A: Etching is the result of a chemical reaction between acid and the calcium carbonate found in marble (and also limestone and travertine).
Here is a picture of a sample of marble that has been etched by a lemon left on it for 5 and 10 minutes. You can see how quickly the chemical reaction takes place. It’s actually an immediate reaction that will continue to eat away at the calcium carbonate in the stone until the acid is removed.
Because acids are so prevalent in the kitchen – orange juice, lemons, alcohol, ketchup, tomato sauce, etc, many fabricators recommend against marble in the kitchen. Here at Stone Center, Inc., we feel that proper education will allow you to make an informed decision about what is best for your space and your family. So, today we tested the etching effects of lemons and red wine on a Carrara marble tile.
Marble is a beautiful stone with many different looks. The white colored marbles are becoming increasingly popular, so we chose a Carrara marble for these tests. It’s one that many customers are choosing for their kitchens and bathroom vanities. The tile we chose has both a honed and polished half, to compare the notability of the etching. We sealed the tile twice, just as we do with all of our counter installations. Then, we spilled red wine and placed an overturned lemon on the counter and left it to sit for a few minutes.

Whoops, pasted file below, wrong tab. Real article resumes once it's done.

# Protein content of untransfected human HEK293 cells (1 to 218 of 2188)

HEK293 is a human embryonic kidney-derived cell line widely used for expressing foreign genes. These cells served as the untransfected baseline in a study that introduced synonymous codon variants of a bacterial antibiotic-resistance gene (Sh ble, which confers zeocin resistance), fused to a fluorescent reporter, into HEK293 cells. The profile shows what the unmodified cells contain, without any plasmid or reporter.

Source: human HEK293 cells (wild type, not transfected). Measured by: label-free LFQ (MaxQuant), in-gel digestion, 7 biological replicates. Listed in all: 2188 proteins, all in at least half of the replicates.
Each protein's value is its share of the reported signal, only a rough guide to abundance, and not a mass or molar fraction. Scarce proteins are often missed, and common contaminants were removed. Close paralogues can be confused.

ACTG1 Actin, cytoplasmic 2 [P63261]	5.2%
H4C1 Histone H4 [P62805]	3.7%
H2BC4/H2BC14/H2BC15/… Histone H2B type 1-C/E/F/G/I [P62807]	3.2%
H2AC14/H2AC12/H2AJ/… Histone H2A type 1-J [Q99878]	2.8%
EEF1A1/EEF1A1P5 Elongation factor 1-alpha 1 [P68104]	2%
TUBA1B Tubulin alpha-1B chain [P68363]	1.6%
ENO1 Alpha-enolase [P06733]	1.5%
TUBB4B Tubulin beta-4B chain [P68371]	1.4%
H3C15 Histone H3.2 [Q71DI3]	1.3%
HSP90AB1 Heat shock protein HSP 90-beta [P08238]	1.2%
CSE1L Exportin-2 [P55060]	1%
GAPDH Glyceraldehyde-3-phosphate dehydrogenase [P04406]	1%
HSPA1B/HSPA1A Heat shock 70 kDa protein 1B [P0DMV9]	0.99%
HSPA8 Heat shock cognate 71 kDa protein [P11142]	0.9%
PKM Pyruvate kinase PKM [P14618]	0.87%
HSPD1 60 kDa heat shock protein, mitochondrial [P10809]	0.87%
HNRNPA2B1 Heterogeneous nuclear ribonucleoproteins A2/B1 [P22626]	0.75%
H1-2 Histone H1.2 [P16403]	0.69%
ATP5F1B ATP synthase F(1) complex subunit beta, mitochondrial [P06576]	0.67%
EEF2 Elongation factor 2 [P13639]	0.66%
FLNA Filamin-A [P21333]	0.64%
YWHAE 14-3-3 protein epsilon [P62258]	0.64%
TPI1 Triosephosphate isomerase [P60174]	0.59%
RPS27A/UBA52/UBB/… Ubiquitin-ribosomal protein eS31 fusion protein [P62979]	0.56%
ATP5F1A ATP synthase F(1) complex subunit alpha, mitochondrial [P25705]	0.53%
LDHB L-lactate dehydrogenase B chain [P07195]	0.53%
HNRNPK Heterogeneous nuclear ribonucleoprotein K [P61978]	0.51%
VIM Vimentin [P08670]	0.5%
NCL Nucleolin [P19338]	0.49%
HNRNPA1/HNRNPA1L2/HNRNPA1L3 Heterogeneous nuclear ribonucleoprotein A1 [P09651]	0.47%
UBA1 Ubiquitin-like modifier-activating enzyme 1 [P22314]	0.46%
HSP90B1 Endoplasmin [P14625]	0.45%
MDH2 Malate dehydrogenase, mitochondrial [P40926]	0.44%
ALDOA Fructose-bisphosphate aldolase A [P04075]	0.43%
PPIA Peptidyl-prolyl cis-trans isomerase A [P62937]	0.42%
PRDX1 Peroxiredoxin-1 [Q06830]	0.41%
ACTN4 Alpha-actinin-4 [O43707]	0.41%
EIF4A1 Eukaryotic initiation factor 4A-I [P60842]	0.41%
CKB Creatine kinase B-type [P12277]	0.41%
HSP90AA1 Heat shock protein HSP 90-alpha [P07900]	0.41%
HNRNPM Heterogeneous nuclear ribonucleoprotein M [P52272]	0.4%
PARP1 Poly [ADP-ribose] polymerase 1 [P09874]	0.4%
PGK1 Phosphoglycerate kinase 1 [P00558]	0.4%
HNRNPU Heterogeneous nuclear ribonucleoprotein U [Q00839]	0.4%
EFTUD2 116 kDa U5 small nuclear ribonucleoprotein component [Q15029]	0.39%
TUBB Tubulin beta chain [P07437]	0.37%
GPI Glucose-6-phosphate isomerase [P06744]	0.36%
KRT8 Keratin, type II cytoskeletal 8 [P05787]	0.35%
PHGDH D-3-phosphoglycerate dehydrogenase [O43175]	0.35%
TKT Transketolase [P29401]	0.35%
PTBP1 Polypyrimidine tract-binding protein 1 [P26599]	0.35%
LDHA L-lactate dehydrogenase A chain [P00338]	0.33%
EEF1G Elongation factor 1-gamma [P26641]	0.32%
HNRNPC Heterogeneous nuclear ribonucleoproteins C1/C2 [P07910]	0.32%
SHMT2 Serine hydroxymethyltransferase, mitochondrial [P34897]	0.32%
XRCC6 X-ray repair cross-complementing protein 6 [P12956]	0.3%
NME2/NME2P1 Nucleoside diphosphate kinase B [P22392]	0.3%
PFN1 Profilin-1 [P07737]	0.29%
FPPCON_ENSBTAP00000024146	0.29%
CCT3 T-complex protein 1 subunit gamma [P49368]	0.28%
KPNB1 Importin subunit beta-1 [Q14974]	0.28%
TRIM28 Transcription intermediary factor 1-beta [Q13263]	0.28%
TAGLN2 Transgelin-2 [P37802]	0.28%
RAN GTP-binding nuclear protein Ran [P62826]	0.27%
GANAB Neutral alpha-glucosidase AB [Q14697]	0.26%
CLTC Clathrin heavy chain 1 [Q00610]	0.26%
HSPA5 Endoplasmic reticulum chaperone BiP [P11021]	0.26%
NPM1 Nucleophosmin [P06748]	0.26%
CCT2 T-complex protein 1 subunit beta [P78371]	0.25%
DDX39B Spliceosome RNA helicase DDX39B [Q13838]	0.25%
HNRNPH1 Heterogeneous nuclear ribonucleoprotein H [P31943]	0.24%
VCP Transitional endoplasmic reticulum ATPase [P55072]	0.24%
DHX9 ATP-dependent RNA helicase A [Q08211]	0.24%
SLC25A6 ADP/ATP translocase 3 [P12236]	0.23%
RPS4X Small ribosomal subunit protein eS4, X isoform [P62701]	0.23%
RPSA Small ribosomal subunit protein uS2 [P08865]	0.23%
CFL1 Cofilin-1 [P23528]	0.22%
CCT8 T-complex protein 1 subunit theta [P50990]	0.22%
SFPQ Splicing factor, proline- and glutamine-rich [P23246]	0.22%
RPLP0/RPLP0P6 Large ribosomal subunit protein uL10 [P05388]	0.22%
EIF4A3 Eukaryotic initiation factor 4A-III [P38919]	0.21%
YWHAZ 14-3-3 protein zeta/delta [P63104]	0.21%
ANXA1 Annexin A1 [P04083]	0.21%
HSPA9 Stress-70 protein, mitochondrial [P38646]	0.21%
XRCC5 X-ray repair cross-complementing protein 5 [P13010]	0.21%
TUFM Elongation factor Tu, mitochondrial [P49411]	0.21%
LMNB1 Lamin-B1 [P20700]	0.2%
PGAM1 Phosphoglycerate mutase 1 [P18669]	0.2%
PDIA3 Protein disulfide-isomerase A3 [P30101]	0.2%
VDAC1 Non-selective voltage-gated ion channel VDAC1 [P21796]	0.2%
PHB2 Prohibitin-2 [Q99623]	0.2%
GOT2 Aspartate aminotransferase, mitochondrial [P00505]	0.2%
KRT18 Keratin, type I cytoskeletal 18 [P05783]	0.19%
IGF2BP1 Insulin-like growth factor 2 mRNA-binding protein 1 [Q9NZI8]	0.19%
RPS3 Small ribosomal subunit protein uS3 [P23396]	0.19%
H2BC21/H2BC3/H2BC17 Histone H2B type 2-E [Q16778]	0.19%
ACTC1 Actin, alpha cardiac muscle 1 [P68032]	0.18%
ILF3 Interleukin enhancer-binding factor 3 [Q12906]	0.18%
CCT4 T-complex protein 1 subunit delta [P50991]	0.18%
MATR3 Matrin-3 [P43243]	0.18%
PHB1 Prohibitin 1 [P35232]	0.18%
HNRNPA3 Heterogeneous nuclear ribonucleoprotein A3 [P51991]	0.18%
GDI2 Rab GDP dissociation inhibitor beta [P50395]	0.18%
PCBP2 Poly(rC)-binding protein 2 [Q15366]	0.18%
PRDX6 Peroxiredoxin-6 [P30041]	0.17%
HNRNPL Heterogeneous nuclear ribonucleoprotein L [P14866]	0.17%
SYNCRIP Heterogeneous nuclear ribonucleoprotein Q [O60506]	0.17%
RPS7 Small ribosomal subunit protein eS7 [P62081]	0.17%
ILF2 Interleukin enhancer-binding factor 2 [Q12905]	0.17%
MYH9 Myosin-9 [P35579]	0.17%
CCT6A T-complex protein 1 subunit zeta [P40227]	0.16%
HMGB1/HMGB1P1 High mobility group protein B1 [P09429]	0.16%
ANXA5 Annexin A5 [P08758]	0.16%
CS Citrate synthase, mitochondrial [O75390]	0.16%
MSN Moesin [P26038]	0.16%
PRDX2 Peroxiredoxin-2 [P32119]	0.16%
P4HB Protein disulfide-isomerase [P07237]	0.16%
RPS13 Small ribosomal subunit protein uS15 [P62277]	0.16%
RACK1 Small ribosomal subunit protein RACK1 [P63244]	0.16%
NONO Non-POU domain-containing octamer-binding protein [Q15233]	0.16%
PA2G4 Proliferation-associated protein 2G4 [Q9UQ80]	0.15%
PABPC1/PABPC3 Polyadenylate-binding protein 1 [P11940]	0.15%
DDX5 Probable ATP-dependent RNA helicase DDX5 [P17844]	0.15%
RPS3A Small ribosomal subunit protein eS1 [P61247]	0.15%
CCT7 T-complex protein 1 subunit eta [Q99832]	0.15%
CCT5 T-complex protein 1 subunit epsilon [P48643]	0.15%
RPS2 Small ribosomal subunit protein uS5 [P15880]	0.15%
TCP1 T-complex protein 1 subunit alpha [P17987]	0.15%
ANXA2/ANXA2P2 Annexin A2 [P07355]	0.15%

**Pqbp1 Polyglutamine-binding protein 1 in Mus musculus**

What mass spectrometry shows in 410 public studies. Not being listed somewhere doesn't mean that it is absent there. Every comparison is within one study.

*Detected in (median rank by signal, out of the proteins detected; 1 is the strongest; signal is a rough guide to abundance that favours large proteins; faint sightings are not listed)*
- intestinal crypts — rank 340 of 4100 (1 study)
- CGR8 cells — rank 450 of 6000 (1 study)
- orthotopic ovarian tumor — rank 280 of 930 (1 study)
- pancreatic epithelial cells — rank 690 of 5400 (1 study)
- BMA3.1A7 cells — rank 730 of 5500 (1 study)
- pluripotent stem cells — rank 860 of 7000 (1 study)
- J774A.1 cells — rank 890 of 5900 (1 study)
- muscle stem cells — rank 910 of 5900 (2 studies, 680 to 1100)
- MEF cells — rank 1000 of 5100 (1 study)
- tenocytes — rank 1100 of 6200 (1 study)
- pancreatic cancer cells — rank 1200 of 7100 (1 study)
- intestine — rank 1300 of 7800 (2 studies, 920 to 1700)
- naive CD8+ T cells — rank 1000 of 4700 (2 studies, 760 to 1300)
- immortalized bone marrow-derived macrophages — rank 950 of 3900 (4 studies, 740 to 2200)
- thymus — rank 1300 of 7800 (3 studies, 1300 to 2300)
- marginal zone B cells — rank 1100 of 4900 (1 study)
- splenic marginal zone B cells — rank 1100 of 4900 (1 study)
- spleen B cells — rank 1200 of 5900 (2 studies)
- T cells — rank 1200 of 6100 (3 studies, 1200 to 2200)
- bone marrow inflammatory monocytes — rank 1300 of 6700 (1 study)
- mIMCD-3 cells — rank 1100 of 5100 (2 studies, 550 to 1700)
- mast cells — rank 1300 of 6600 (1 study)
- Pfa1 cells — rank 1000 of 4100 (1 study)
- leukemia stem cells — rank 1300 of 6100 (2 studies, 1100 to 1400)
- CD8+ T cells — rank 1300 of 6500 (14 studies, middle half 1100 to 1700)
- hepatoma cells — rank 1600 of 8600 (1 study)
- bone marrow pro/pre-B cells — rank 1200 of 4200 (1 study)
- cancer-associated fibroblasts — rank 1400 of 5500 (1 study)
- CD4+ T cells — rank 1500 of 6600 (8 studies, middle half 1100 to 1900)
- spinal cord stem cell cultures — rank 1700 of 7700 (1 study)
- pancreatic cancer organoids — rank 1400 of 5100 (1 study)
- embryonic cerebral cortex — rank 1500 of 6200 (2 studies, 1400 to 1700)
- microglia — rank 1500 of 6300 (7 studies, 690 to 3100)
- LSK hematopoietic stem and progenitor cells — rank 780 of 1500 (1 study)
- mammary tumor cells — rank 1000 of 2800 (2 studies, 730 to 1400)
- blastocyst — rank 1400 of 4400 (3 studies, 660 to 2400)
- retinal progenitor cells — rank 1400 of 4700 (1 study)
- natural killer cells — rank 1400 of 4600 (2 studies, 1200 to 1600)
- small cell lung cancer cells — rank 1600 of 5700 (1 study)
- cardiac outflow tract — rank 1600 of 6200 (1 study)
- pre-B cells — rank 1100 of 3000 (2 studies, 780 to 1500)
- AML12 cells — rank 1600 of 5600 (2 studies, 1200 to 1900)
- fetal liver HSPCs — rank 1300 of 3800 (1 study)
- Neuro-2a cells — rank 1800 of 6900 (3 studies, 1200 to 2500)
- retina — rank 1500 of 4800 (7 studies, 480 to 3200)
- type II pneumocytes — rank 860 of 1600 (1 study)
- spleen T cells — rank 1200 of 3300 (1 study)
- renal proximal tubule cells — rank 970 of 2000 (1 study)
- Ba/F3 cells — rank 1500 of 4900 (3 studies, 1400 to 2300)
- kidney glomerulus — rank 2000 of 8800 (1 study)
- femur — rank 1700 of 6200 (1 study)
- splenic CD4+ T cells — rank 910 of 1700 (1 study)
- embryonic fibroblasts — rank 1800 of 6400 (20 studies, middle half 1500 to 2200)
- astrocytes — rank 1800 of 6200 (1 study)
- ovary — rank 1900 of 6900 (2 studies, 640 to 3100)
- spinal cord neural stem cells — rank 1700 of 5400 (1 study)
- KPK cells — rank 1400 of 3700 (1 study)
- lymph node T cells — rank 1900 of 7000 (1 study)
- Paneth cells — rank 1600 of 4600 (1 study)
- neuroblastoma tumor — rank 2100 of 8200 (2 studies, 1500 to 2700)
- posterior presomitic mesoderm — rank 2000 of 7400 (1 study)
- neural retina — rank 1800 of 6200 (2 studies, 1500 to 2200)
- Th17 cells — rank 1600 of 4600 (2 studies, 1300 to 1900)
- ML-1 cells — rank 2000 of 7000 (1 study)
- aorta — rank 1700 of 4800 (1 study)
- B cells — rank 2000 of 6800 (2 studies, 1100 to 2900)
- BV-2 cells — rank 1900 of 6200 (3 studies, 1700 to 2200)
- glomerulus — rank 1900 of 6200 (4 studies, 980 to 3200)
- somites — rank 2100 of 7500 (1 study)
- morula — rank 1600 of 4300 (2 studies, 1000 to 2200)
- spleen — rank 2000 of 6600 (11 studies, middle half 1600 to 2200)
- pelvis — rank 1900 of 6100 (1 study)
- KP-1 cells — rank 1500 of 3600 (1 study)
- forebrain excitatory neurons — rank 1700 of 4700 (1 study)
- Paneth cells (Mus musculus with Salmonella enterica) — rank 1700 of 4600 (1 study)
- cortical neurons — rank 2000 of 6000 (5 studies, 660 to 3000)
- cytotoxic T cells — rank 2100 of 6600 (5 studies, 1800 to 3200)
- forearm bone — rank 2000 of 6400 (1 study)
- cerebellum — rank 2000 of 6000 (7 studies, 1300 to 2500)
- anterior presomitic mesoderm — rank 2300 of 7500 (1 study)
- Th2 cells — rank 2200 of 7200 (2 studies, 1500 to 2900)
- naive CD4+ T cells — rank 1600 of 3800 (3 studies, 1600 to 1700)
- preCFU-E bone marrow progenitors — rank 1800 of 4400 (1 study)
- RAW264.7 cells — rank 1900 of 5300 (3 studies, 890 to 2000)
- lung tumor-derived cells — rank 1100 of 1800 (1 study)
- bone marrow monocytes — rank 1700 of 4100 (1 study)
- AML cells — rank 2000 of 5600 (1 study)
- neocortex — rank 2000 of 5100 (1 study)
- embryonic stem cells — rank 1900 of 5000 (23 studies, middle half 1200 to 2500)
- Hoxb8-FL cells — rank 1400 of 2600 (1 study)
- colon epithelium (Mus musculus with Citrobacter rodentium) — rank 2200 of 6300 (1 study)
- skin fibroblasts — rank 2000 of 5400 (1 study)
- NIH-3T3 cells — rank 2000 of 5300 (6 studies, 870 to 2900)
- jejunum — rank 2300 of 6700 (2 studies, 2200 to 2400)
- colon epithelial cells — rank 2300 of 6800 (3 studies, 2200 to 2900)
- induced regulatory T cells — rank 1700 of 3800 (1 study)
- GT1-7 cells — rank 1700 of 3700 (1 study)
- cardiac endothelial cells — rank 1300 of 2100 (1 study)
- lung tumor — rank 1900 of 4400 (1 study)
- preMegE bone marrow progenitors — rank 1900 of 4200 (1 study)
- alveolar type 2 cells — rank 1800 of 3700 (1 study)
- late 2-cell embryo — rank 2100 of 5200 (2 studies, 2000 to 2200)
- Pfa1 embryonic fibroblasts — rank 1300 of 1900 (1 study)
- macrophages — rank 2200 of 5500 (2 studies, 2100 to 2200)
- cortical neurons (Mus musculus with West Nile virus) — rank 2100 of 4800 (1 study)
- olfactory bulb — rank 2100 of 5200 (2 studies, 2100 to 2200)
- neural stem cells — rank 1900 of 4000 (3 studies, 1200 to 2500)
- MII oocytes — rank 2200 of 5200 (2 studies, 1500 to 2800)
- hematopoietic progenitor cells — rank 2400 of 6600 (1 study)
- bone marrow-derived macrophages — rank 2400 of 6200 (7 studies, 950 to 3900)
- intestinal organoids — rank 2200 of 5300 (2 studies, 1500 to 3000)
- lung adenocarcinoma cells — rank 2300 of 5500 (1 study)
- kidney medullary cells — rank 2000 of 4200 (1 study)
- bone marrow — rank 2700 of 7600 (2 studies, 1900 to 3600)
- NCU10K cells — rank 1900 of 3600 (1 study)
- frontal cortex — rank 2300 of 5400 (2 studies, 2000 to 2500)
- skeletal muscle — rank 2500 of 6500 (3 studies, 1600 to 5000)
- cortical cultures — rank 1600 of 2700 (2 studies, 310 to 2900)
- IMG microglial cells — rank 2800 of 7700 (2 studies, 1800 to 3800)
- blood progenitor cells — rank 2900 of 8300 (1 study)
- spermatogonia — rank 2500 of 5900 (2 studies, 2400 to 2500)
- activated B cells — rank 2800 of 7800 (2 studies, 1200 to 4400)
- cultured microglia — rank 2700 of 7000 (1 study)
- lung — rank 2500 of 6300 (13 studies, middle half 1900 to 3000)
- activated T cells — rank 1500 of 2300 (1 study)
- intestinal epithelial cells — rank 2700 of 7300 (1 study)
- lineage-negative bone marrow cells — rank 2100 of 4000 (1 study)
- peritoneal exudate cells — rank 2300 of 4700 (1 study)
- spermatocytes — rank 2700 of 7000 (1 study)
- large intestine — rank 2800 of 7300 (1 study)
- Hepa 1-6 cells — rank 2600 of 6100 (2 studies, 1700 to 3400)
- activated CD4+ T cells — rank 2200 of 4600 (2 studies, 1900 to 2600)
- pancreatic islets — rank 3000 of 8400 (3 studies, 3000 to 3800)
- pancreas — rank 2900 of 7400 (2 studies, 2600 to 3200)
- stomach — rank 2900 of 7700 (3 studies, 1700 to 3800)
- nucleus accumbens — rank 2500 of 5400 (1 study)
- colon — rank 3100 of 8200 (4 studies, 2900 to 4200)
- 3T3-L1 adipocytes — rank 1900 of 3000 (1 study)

We then wiped up the spills and looked at the results. As expected, both the lemon and wine etched the marble. Because we had sealed the marble, the red wine didn’t leave a stain. You can see that while the etch marks are not as visible from straight above, they are distinctly visible from an angle. Also, the etching is less obvious in honed marble, which is why we strongly recommend choosing a honed finish for marble kitchen countertops if you do decide to go with marble. The reason for this is that a honed finish is more similar to an etched one, whereas the high gloss polished finish is drastically different from a dull, etched surface.
People often ask if there is anything we can do to prevent marble from etching. The answer, unfortunately, is no. Sealers will protect against stains as you can see with the red wine here (more about that in a future post), but they can’t prevent the chemical reaction from occurring. For more information on marble cleaning and sealing, check out this page.
Soon we will do a longer post about choosing marble counters for your kitchen. So stay tuned for that! In the meantime, please let us know if you have any questions, and feel free to stop by our showroom to see this etched Carrara marble sample in person!